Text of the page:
Old John Murray moves to the front of the table leaving room for the other actors to enter.

Young John Murray (with his Christian brethren) enters on one side and the Young Lady enters from the other. The Young John Murray watches the Young Lady with a cautious look. The Young Lady looks kind and welcoming as she pours tea and then sits motioning for Young John Murray to sit. Young John Murray sits and his Christian brethren stand behind him.

Old John Murray (cont.):

The young lady received us with much condescension and kindness, while, as I glanced my eye upon her fine countenance, beaming with intelligence, mingling pity and contempt grew in my bosom. After the first ceremonies, we sat for some time silent; at length I drew up a heavy sigh, (Young John Murray sighs loudly and starts pretend to talk adamantly) and uttered a pathetic sentiment relative to the deplorable condition of those who live and die in unbelief, and concluded a violent declamation, by pronouncing with great earnestness,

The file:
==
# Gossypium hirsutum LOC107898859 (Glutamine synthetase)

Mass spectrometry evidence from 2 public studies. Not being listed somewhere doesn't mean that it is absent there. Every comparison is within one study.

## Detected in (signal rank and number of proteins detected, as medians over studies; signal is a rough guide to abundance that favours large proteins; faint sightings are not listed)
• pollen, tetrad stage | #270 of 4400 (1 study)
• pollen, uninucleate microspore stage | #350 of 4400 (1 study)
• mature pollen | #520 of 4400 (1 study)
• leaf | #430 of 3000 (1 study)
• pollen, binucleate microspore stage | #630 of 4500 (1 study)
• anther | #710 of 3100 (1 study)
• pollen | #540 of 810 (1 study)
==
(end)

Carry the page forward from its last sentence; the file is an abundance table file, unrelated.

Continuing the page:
Young John Murray:

He that believeth not shall be damned!

Old John Murray exits.

Young Lady (with great sweetness):

And pray, Sir, what is the unbeliever damned for not believing?

Young John Murray:

What is he damned for not believing? Why he is damned for not believing.

Young Lady:

But, my dear Sir, I asked what was that, which he did not believe, for which he was damned?

Young John Murray:

Why, for not believing in Jesus Christ to be sure.

Young Lady:

Do you mean to say, that unbelievers are damned for not believing there was such a person as Jesus Christ?

Young John Murray:

No, I do not; a man may believe there was such a person, and yet be damned.

Young Lady:

What then, Sir, must he believe, in order to avoid damnation?

Young John Murray:

Why, he must believe, that Jesus Christ is a complete Saviour.

Young Lady:

Well, suppose we were to believe, that Jesus Christ was the complete Saviour of others, would this belief save him?

Young John Murray:

No, he must believe that Christ Jesus is his complete Saviour, every individual must believe for himself, that Jesus Christ is his complete Saviour.

Young Lady:

Why, Sir, is Jesus Christ the Saviour of any unbeliever?

Young John Murray:

No, Madam.

Young Lady:

Why then should any unbeliever believe, that Christ Jesus is his Saviour, if he is not his Saviour.